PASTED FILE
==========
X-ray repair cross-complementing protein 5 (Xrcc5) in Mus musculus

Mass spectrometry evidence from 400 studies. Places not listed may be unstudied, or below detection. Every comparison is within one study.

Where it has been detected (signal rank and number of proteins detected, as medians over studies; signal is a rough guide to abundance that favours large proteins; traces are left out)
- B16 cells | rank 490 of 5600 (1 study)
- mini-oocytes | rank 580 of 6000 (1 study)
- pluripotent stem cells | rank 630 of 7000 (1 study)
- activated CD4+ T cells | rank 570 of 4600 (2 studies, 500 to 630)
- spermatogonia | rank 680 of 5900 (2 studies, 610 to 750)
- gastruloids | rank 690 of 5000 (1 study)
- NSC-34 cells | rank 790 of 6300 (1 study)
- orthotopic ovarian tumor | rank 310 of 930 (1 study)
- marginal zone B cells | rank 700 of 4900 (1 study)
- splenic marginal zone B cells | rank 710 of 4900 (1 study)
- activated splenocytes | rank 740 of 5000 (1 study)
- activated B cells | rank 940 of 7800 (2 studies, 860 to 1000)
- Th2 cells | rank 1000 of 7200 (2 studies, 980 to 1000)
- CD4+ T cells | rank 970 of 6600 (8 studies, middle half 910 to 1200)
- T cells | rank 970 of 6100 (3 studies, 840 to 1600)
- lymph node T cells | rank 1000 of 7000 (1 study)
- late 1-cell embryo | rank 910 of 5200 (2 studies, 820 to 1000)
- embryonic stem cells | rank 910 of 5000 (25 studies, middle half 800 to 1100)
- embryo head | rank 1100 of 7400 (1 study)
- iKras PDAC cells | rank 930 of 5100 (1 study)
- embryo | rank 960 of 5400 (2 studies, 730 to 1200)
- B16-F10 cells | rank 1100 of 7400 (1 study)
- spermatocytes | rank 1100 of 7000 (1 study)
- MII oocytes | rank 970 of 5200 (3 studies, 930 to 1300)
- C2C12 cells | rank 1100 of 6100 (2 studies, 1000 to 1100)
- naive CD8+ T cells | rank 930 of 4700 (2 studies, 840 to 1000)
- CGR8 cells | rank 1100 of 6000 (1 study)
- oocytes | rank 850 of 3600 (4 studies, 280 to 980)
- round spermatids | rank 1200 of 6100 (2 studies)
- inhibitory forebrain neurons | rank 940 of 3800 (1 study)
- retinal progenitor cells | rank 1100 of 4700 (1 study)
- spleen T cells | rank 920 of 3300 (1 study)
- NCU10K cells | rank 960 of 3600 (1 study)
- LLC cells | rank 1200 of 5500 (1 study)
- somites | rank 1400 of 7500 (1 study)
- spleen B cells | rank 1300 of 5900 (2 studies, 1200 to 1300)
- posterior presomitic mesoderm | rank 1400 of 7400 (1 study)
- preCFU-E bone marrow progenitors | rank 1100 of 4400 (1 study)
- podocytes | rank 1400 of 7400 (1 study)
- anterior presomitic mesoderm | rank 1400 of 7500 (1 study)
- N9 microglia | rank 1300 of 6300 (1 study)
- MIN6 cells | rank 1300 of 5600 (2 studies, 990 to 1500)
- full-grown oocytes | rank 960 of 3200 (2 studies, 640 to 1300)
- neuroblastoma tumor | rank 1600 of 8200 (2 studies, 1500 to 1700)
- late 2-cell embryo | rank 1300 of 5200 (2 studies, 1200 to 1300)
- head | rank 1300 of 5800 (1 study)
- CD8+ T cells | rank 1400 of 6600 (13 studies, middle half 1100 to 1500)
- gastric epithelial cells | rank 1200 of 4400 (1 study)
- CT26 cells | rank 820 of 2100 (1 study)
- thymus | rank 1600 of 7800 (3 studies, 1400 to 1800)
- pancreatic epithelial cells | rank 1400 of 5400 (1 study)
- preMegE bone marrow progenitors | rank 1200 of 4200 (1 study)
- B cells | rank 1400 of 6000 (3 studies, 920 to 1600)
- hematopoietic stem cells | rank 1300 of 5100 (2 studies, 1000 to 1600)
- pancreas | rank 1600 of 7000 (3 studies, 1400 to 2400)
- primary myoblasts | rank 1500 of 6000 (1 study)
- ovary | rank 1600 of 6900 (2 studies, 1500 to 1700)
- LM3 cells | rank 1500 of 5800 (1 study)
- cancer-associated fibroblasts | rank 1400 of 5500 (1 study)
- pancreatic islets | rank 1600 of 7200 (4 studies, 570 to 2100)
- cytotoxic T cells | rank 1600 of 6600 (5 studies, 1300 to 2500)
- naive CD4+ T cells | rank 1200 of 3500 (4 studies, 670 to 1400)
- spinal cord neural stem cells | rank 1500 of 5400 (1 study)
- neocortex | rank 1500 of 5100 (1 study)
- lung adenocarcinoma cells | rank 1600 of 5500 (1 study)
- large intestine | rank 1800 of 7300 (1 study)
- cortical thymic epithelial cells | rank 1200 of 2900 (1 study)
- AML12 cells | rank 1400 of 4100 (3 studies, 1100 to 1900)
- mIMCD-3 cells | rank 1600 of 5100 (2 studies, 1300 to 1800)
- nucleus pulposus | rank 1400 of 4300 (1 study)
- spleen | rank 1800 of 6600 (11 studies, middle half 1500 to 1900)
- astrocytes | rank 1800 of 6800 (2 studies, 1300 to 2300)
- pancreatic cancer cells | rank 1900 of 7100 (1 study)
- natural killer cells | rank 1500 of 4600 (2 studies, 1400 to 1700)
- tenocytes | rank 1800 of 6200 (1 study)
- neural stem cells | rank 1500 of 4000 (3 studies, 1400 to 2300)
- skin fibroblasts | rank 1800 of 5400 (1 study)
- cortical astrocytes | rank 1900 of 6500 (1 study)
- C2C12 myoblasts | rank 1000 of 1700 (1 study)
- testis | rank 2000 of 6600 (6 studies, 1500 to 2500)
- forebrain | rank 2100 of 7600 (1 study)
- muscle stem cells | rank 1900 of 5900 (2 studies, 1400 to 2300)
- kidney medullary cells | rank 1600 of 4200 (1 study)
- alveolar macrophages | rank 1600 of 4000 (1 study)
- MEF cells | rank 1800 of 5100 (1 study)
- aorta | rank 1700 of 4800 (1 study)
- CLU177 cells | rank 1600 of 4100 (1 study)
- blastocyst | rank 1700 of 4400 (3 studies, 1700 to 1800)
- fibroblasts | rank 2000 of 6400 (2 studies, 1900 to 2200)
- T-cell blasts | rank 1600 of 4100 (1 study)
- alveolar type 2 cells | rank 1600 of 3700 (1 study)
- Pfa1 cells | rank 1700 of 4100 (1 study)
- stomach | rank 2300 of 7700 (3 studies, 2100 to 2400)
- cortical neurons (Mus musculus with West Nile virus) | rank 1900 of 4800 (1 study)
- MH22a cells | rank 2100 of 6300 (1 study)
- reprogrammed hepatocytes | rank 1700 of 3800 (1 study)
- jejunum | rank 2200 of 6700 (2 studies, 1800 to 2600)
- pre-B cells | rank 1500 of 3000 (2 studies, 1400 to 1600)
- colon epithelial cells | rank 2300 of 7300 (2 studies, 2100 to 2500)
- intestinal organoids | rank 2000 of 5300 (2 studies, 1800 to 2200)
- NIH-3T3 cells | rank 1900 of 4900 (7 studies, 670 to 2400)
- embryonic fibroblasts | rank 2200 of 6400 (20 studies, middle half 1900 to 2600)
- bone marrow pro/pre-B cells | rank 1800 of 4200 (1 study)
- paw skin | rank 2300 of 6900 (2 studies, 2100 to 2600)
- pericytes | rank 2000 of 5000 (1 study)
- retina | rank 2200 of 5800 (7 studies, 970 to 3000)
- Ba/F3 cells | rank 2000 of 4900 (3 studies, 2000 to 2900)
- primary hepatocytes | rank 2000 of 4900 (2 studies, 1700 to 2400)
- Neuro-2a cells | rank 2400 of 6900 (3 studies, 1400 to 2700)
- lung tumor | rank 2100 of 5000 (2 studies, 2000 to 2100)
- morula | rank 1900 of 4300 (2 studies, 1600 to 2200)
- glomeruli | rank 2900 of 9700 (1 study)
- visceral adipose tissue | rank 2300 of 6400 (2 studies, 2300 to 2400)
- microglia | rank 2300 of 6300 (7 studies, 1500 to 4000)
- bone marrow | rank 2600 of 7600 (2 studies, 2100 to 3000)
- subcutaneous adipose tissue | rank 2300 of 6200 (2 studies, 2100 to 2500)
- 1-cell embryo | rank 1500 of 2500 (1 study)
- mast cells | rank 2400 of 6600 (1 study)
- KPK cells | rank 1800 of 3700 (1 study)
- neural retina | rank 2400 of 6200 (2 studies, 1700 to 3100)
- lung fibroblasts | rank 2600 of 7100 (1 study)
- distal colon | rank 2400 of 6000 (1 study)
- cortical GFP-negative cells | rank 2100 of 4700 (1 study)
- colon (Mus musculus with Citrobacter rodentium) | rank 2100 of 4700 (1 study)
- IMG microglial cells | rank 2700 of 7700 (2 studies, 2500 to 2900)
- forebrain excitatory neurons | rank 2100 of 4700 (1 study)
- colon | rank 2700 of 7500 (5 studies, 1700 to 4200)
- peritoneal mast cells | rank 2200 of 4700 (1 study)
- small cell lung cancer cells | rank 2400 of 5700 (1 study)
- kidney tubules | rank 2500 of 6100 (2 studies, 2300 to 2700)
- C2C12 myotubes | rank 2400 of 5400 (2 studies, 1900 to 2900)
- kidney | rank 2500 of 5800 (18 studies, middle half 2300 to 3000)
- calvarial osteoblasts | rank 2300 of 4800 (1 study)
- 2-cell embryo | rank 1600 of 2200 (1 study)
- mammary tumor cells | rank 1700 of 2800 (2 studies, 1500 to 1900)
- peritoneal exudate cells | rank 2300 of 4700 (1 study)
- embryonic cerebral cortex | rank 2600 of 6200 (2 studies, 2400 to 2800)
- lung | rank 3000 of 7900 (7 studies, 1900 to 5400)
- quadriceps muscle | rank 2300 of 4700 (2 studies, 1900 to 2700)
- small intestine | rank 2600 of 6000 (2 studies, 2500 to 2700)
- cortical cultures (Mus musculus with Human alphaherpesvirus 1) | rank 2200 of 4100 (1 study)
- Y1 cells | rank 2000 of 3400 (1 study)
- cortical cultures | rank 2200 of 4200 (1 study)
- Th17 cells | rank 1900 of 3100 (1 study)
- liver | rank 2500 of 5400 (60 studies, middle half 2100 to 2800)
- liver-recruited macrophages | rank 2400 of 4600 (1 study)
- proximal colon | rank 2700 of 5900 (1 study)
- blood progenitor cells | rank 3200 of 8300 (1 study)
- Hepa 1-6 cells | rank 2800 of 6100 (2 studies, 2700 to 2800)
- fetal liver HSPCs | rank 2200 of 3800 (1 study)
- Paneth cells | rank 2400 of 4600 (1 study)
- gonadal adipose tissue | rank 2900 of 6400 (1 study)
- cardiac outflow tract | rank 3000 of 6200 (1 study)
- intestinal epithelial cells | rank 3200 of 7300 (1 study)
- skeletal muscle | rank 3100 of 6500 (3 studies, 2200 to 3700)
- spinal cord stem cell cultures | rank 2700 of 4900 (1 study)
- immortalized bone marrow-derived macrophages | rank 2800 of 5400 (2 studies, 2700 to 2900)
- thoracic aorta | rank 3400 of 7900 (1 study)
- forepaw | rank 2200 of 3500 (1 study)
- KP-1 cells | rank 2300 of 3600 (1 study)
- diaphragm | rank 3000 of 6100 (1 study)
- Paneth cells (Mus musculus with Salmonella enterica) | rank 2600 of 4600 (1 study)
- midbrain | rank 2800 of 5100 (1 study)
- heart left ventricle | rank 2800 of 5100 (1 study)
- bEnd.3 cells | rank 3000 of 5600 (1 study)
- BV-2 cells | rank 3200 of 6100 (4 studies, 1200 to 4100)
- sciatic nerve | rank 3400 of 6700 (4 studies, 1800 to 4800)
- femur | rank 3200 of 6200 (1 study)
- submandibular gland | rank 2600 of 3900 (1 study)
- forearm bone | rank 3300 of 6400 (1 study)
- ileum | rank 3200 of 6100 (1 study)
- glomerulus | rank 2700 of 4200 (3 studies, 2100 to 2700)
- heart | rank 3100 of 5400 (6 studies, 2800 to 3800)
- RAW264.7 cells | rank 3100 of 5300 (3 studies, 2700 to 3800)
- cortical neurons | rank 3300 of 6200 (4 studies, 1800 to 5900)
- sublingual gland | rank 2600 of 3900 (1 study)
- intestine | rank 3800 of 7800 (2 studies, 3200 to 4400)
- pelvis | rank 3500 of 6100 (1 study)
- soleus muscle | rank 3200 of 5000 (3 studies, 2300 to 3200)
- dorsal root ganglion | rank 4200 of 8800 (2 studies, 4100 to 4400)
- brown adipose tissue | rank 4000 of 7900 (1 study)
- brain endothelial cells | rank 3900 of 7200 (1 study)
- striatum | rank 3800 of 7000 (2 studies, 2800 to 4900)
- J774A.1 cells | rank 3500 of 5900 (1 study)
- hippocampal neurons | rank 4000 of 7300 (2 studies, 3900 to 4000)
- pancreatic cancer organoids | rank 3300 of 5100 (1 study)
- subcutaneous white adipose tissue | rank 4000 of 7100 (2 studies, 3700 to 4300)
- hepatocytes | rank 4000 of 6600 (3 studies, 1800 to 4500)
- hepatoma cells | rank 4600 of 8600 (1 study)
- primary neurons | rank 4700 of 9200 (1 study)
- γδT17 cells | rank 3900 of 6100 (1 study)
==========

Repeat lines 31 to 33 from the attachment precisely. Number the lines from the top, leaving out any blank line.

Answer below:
- oocytes | rank 850 of 3600 (4 studies, 280 to 980)
- round spermatids | rank 1200 of 6100 (2 studies)
- inhibitory forebrain neurons | rank 940 of 3800 (1 study)